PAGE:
Legacy Museum opens Monuments and Memorials Exhibit
Published 10:00 am Friday, March 10, 2017
LaGRANGE – The Legacy Museum on Main kicked off its new Monuments and Memorials exhibition on Thursday, and while the opening night crowd was small, the museum staff more than made up for the excitement with their passion for the memorials around Troup County and the people who inspired them.
The named monuments in the exhibit range from the benches on LaFayette Square to the Ida Callaway Hudson Lab Sciences building that was named less than a month ago with a variety of buildings and monuments in between. But all the monument names aren’t as obvious as a name on a plaque, like in the case of the Sweetland Amphitheatre where the first concert of the year is scheduled to take place later this month.
“It was Boyd Park to begin with, named after Jim and Annette (Boyd), and of course they started the parade – the Sweet Land of Liberty Parade, and so the amphitheatre was named Sweetland as another nod to Mr. and Mrs. Boyd to remember them for their efforts with the parade,” said Executive Director Shannon Johnson.
The goal of the exhibit is to remember and honor the people who have worked hard and made a difference in the community, and the museum staff is excited to get to talk to people about these significant figures from Troup County’s history.
“I am looking forward to people getting more excited about history and learning a bit about Troup County,” said Katie Still, who works at the museum.
The museum is also featuring a special exhibit on women from before 1900 who held a special significance in Troup County in honor of Women’s History month. The women in the exhibit held a variety of jobs ranging from authors to mill investors to a Confederate spy.
“Everybody wants to be remembered, especially for their contributions, and if you don’t bring it to people’s attention every now and then, it is like they never lived, and they may as well of not done what they did,” said Troup County Historian and Curator Clark Johnson. “For instance, it was four women who kept LaGrange Female College running in 1868. The trustees decided to close it. Four local women kept it open, otherwise we wouldn’t even have a LaGrange College today.”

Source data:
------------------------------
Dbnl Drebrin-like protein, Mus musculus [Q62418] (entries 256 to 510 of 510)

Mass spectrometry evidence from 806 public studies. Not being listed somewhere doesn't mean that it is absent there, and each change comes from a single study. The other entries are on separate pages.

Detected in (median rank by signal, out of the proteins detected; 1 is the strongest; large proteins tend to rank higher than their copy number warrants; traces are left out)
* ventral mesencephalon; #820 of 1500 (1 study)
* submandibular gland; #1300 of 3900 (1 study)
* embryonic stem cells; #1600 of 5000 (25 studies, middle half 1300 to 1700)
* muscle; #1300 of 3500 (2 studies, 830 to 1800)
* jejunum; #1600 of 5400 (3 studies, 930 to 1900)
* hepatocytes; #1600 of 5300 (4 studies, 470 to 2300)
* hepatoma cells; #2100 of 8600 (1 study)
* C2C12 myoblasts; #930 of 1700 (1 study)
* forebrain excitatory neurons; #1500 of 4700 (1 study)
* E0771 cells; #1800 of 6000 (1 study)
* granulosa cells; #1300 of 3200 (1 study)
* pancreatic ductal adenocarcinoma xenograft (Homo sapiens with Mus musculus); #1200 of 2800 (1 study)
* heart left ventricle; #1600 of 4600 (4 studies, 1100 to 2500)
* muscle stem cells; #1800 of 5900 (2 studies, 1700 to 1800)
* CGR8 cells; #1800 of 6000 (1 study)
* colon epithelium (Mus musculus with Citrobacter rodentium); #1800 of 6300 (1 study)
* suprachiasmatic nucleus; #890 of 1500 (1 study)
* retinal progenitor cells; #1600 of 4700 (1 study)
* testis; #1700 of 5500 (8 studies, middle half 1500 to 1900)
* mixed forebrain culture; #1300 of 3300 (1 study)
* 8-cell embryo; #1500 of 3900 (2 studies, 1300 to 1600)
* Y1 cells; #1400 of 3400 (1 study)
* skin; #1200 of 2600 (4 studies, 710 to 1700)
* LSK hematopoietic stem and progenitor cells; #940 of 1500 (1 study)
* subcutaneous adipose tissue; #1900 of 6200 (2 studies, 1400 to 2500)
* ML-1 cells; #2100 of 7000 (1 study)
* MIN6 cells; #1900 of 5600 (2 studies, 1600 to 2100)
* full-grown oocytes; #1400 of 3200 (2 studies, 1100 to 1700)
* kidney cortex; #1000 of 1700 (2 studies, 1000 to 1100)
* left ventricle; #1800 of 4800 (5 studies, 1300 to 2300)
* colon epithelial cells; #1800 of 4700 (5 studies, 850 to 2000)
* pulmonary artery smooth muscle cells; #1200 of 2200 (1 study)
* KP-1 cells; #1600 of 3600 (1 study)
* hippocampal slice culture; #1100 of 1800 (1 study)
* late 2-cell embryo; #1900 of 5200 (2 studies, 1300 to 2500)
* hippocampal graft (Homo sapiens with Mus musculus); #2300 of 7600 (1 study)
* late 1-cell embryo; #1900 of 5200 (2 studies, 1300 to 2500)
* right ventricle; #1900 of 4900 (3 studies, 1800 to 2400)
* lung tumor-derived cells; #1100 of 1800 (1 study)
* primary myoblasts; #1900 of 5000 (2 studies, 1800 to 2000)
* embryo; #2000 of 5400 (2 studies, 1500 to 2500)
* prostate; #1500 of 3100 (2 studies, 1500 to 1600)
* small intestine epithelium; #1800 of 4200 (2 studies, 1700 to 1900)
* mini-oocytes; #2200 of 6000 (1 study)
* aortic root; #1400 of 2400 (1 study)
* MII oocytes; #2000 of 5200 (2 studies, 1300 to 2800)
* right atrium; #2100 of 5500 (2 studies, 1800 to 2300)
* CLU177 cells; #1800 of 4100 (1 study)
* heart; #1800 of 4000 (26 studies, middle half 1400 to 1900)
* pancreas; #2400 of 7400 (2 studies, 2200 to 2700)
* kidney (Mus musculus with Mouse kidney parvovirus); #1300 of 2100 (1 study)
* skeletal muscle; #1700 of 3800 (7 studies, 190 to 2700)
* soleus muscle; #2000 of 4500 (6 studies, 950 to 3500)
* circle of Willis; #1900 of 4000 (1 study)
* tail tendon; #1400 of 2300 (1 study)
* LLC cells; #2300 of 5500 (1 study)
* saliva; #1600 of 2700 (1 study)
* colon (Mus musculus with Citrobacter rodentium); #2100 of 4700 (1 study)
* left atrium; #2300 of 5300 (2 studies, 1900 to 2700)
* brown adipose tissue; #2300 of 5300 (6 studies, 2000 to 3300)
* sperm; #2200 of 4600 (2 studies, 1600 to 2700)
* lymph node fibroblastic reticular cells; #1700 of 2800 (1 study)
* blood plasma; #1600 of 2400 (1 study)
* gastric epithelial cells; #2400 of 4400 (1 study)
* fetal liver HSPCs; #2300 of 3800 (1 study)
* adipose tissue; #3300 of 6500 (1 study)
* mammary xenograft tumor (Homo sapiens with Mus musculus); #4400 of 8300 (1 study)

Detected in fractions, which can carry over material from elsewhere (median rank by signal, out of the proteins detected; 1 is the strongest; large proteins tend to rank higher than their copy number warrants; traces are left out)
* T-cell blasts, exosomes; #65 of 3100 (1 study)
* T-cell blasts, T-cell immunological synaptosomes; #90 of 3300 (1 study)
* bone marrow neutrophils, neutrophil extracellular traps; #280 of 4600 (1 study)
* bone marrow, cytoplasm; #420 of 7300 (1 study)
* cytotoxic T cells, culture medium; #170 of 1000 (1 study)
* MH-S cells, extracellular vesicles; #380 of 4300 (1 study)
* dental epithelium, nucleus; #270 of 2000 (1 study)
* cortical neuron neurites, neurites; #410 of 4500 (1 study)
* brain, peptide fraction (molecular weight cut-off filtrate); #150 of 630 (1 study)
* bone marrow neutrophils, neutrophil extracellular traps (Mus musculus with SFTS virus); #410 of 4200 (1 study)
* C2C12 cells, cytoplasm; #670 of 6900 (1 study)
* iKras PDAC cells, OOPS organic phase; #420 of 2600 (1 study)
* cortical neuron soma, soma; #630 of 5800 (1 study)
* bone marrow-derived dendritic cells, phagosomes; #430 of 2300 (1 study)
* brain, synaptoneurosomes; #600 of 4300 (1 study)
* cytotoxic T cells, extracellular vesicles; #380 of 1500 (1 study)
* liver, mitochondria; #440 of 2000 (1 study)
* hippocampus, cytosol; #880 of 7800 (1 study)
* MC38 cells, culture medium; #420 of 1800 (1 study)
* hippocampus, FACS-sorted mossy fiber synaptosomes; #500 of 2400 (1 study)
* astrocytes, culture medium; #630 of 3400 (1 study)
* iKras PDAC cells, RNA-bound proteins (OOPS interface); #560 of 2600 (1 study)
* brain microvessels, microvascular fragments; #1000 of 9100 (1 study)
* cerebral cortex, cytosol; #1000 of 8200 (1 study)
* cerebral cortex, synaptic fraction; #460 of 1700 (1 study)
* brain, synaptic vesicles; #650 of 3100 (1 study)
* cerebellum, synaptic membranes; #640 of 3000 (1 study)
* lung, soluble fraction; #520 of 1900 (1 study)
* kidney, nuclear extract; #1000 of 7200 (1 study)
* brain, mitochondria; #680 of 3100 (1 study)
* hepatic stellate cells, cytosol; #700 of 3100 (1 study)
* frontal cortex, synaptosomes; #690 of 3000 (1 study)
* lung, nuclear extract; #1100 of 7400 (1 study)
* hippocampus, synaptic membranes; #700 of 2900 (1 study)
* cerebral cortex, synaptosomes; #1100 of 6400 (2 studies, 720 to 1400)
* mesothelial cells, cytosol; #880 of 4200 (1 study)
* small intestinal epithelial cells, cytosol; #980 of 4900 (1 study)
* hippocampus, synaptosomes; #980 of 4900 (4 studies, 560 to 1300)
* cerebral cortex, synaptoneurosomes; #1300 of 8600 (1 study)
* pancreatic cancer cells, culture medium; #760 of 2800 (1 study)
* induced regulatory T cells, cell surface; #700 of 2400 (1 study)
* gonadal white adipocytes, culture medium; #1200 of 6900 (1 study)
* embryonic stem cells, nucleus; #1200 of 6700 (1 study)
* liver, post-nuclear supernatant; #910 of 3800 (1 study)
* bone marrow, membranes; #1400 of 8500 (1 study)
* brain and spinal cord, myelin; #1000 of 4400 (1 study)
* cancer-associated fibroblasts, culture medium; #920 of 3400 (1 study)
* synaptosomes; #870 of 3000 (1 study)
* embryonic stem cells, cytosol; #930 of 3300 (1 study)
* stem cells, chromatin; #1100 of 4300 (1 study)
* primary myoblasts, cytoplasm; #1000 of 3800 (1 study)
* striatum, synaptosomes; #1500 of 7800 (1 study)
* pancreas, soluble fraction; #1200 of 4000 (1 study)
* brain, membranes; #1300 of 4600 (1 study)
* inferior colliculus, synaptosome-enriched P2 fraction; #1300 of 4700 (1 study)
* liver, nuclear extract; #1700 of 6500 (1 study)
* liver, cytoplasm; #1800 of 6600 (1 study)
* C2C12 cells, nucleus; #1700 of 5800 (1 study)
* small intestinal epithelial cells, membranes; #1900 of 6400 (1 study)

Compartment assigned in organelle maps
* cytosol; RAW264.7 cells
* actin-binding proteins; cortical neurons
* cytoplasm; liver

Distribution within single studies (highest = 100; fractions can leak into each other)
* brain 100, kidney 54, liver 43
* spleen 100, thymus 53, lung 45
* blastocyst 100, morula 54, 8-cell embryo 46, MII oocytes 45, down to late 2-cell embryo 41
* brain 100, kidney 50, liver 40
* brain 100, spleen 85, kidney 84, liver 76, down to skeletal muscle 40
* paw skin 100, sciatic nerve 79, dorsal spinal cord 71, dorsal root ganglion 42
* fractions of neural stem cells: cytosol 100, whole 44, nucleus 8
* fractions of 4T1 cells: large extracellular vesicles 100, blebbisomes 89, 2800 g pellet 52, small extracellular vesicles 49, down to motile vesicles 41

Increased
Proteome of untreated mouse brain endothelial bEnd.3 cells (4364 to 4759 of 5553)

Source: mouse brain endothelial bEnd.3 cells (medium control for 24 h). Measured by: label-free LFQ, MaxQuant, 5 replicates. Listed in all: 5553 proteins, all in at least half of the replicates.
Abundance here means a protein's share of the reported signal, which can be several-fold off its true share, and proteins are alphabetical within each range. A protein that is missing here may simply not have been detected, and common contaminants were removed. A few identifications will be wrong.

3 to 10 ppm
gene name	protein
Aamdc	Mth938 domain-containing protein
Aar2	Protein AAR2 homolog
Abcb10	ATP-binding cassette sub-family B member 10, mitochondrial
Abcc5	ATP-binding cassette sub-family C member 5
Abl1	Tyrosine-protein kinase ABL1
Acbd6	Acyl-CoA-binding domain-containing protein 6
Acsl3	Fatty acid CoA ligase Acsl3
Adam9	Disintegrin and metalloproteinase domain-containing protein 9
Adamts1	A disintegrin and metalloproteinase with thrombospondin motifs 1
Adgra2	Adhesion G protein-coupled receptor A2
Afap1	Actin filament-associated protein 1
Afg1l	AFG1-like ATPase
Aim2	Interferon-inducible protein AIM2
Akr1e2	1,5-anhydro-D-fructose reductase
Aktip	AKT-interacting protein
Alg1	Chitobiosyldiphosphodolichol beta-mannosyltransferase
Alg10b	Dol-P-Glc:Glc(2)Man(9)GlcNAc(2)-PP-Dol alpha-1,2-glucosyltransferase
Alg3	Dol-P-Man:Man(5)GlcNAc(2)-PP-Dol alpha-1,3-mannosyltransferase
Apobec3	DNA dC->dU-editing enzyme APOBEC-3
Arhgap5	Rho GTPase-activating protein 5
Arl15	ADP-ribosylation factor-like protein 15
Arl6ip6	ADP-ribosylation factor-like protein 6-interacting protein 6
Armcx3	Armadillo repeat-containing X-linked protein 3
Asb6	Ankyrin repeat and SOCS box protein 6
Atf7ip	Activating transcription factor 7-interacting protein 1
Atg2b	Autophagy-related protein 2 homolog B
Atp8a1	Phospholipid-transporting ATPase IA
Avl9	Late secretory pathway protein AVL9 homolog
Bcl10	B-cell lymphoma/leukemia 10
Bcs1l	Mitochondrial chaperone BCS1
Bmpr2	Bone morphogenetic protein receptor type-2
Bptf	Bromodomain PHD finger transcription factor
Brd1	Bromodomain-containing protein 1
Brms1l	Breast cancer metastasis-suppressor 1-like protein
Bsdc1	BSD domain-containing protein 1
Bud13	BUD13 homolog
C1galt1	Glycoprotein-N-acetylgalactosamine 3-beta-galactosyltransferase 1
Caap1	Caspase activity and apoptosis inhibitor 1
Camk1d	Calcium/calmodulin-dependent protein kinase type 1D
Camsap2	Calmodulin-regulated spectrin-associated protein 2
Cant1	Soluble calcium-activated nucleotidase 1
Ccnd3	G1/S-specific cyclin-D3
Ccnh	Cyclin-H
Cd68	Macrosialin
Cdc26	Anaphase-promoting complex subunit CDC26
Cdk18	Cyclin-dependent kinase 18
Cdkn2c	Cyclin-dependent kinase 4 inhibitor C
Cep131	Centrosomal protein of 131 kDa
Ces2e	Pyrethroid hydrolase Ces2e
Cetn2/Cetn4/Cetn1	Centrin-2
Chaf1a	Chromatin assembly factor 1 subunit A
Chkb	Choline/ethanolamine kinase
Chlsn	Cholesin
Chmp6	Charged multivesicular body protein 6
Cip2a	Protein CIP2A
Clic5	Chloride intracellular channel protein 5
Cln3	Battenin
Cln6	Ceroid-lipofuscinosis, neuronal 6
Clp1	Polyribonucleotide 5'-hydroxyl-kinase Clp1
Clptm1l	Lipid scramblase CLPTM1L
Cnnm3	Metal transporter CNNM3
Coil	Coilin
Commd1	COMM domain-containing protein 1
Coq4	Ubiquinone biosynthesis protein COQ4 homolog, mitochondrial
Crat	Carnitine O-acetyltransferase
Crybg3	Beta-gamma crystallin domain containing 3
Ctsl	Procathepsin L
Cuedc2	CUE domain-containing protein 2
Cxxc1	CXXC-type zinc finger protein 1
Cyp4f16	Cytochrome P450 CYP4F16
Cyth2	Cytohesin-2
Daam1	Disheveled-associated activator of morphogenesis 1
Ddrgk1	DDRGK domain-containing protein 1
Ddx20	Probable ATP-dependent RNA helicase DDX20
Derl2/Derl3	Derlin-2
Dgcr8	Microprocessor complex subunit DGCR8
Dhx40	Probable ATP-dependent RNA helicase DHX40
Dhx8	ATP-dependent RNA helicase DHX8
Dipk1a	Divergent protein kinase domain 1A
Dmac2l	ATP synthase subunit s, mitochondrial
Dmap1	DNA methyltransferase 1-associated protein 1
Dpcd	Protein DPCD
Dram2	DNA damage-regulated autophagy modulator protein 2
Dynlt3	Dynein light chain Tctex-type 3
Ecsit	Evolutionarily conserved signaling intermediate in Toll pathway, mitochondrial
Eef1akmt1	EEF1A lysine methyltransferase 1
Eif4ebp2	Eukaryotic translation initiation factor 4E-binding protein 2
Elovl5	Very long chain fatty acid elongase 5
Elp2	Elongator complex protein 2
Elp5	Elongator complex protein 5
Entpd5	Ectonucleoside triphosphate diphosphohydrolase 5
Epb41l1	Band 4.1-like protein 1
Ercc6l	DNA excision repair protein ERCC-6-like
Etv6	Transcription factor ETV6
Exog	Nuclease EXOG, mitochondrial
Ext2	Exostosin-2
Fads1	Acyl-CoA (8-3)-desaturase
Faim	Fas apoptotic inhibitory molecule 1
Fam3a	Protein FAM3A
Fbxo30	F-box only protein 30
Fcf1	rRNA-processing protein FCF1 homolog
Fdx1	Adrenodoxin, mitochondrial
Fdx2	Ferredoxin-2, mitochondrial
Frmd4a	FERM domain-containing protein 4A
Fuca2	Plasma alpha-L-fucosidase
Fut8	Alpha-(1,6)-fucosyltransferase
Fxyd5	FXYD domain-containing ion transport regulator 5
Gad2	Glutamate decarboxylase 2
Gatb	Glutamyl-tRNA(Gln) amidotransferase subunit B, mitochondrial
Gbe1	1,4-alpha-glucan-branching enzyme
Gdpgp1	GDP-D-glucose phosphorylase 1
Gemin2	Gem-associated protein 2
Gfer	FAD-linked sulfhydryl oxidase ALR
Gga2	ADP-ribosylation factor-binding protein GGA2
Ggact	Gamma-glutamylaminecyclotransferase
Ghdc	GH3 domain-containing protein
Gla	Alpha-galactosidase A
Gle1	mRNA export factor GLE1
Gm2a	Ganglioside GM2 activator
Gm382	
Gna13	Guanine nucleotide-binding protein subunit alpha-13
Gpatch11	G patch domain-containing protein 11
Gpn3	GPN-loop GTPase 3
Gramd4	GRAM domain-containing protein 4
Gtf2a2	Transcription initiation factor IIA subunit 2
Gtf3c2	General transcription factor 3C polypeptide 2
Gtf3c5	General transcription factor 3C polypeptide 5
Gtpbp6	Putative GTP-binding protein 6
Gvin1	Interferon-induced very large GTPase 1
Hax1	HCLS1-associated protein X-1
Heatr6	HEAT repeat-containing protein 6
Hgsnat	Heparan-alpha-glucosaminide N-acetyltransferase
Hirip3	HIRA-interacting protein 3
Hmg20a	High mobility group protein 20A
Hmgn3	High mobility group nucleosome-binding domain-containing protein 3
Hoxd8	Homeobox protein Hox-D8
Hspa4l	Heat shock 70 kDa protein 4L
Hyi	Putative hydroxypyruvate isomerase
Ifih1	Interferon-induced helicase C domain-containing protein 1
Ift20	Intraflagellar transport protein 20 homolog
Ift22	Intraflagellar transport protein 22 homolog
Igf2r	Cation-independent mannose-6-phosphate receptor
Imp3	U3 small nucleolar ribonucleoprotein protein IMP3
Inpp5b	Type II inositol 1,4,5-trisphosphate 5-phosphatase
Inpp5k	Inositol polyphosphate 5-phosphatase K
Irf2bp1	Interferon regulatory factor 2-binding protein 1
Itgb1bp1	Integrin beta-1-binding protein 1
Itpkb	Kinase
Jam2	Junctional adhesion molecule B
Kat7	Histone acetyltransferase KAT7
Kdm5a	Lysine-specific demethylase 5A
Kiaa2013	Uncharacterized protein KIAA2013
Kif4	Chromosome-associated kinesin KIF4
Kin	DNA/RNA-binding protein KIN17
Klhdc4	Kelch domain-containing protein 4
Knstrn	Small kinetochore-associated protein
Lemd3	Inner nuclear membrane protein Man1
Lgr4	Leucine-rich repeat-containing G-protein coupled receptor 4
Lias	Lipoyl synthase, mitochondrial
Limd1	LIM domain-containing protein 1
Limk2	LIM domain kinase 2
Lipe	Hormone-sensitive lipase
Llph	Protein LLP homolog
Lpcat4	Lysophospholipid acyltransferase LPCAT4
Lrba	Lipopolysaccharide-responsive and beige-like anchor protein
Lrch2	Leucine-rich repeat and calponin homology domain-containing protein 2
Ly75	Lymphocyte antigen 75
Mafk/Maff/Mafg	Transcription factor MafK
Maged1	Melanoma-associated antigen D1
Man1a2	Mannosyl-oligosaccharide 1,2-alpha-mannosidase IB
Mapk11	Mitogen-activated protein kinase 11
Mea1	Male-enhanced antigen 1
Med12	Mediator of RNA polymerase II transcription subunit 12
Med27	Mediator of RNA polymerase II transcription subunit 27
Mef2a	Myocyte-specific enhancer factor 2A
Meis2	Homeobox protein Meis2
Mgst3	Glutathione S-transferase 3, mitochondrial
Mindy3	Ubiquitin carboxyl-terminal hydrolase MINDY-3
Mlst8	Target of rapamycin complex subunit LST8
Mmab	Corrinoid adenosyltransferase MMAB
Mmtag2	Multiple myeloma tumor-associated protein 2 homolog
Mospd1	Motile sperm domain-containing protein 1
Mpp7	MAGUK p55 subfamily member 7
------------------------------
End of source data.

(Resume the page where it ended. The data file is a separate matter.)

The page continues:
Besides keeping the college open, local women have also encouraged industry over the years, like the women who invested in what would later become known as the Calumet Mill.
“The ladies who all contributed to do the mill, I think is one of the neatest to me,” said Shannon Johnson. “There were 25 investors of that first mill… who were women. I just think that it is really neat that they took a part in that.”
This is the second year that the museum has featured an exhibit in honor of women’s history month, and while the women whose accomplishments are shown hardly represent every significant woman over the history of the county, they do provide a clearer vision of what women have done for the county over the years.
“It is just a sampling of the remarkable women who I like to say were ahead of their time,” said Clark Johnson.
The Legacy Museum is located at 136 Main St. and is open from 9 a.m. to 5 p.m. Monday through Friday and 10 a.m. to 4 p.m. on the first and third Saturdays of the month. Admission is free, but donations are accepted.
Reach Alicia B. Hill at email@example.com